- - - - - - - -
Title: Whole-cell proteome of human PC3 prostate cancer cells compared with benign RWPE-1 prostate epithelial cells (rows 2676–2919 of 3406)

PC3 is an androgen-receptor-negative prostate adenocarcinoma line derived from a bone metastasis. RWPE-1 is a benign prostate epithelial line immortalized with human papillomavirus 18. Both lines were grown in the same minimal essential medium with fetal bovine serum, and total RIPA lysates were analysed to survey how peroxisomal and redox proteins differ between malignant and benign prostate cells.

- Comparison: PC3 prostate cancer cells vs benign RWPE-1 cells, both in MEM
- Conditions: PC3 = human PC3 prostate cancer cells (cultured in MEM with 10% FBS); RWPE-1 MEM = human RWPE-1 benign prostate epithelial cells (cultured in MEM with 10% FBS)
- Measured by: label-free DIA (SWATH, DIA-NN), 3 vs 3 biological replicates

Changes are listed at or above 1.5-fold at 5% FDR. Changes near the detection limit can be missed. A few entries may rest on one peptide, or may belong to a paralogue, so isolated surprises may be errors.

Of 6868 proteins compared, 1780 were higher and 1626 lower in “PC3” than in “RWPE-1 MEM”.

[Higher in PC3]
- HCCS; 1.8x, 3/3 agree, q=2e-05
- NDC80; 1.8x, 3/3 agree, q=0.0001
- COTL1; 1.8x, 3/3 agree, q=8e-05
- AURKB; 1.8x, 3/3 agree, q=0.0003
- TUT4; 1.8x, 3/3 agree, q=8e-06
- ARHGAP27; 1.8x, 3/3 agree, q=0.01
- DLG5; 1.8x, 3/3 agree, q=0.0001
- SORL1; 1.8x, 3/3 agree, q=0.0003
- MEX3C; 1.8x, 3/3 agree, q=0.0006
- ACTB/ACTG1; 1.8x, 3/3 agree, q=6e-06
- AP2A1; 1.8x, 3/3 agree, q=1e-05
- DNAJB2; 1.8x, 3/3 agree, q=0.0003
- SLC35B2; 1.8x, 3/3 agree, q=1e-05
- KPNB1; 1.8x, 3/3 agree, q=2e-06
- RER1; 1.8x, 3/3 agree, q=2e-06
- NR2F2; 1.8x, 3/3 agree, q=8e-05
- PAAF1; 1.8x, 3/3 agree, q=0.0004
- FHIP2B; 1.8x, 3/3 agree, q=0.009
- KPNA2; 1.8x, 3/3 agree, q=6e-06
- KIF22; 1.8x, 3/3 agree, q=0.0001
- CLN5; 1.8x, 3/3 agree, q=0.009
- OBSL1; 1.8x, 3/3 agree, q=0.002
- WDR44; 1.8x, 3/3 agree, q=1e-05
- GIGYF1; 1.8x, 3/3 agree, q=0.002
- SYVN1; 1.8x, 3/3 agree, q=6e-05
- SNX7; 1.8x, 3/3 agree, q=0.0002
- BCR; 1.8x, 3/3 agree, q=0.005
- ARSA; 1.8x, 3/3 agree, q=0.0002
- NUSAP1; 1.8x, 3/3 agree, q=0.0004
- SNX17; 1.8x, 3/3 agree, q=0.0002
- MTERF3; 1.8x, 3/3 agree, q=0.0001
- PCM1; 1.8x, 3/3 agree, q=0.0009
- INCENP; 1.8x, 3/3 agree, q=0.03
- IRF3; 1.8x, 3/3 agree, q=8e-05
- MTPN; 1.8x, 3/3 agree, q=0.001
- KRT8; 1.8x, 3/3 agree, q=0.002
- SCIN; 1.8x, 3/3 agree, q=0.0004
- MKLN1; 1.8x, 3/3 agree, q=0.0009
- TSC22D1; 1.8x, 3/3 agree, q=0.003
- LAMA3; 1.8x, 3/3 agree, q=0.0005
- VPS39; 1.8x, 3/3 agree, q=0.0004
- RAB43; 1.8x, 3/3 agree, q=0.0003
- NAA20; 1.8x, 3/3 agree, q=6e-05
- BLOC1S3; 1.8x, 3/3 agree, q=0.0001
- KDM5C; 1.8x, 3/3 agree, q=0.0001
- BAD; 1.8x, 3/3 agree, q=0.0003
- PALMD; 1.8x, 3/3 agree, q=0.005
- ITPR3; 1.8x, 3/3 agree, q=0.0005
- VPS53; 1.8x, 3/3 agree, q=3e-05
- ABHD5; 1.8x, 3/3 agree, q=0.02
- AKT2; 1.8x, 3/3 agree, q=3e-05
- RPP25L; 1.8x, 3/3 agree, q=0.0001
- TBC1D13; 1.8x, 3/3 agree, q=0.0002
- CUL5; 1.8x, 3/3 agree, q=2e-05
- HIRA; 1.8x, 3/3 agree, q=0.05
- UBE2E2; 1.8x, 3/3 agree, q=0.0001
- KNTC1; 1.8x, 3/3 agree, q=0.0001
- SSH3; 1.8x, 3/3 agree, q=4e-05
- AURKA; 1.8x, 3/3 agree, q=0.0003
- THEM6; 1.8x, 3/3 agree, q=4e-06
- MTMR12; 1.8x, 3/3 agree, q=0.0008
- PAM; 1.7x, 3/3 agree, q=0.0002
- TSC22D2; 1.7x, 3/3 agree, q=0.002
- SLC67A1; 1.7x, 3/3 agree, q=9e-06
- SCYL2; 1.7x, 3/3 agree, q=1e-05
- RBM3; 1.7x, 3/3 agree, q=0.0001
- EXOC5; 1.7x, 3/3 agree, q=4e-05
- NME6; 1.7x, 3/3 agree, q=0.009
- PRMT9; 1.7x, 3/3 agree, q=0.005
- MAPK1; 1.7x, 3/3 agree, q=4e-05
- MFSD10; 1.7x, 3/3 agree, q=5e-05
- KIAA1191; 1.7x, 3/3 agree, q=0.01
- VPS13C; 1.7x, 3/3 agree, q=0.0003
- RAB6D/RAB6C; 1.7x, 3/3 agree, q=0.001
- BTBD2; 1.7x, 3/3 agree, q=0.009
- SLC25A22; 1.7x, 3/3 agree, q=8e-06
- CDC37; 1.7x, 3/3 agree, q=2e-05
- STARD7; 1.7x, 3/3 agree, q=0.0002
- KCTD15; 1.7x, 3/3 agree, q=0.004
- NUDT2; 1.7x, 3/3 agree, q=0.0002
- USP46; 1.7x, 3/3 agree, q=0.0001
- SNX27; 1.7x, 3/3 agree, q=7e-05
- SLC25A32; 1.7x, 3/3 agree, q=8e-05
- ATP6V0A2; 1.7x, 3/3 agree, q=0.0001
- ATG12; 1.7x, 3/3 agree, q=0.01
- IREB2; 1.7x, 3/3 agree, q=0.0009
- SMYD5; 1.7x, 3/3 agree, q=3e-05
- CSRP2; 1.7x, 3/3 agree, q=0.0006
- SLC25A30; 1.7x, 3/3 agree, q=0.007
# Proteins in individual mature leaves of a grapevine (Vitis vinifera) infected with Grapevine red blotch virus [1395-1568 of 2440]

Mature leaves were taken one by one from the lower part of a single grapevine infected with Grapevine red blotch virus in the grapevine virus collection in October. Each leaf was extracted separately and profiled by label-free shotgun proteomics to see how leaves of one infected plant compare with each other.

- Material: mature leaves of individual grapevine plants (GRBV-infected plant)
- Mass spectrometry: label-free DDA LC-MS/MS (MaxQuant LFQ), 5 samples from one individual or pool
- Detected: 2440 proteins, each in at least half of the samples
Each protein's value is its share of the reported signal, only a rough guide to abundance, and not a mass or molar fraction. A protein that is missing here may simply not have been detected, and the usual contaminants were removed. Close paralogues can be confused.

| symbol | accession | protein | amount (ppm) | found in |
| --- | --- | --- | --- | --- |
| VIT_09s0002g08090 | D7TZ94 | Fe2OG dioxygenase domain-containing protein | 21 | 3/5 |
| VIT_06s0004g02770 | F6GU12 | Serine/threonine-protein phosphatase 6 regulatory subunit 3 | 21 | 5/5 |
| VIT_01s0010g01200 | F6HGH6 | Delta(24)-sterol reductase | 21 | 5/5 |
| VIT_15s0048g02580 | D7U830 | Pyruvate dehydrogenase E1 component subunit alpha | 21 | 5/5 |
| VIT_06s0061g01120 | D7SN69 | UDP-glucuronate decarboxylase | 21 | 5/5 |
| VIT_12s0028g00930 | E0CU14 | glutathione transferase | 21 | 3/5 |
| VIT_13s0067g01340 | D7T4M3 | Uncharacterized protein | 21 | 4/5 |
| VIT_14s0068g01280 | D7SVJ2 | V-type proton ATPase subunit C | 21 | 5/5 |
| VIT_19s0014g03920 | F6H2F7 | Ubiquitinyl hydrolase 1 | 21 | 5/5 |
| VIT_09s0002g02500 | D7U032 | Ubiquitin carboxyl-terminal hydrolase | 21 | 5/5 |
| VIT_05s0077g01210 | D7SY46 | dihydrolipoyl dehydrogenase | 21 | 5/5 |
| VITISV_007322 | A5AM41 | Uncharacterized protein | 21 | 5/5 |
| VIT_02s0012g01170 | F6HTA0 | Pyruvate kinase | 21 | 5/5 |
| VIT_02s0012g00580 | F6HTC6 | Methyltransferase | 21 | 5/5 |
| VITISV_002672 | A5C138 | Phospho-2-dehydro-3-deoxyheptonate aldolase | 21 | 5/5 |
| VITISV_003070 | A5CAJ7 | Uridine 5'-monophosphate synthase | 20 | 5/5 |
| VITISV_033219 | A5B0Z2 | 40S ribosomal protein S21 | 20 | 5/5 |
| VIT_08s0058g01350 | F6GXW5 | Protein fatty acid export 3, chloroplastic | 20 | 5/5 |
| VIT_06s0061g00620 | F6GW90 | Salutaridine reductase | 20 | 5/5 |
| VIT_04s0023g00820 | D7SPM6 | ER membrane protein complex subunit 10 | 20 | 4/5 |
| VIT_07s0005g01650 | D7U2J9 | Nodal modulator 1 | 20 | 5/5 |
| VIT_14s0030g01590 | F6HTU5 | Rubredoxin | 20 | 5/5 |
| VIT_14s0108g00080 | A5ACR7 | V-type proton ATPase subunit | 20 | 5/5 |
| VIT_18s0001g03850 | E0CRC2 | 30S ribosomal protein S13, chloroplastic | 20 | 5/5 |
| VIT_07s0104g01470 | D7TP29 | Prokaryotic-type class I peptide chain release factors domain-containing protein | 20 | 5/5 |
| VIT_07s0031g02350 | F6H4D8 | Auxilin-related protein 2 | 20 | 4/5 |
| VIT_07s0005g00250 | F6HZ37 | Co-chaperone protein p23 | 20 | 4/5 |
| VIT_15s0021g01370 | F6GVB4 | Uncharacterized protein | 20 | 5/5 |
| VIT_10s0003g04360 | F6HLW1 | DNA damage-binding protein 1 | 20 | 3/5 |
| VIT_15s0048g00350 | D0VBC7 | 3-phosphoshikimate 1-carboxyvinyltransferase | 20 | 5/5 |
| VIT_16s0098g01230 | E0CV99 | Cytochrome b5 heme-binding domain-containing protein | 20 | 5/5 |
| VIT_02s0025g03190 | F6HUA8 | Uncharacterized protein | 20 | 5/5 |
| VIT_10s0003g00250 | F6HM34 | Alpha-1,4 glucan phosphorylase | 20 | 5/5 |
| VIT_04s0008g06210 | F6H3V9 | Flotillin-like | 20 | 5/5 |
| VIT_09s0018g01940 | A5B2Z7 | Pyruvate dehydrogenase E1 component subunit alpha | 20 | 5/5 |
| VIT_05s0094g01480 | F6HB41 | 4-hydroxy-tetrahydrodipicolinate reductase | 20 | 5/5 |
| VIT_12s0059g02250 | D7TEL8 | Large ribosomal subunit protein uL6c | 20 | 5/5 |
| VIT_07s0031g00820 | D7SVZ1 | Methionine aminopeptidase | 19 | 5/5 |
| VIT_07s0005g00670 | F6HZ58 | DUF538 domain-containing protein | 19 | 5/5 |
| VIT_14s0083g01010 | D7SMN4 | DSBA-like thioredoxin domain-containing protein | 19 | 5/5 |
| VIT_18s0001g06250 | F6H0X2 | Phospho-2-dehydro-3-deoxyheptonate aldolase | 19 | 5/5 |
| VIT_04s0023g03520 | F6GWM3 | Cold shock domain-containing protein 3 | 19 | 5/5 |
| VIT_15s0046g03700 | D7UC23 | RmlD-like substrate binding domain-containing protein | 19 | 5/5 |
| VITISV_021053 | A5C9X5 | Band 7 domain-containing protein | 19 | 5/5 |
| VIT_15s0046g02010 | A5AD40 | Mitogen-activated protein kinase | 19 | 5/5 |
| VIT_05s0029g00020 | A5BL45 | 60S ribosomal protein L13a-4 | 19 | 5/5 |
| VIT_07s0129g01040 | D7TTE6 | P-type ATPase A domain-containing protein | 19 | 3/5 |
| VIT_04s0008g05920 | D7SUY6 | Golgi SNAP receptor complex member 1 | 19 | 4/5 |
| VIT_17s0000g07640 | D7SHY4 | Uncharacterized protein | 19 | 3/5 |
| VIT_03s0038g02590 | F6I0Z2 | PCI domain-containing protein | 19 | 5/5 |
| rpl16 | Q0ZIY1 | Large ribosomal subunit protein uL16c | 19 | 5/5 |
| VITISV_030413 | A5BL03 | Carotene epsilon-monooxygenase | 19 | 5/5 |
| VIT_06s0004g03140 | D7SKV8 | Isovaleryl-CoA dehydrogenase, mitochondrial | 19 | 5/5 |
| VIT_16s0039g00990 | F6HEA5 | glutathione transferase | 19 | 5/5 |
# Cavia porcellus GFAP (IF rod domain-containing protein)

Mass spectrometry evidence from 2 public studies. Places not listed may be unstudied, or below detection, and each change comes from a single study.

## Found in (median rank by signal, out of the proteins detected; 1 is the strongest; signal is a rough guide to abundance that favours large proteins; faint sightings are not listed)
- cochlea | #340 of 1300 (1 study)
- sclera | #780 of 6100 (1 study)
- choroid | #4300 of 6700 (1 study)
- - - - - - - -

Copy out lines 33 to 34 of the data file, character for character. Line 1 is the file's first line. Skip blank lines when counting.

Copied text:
- SYVN1; 1.8x, 3/3 agree, q=6e-05
- SNX7; 1.8x, 3/3 agree, q=0.0002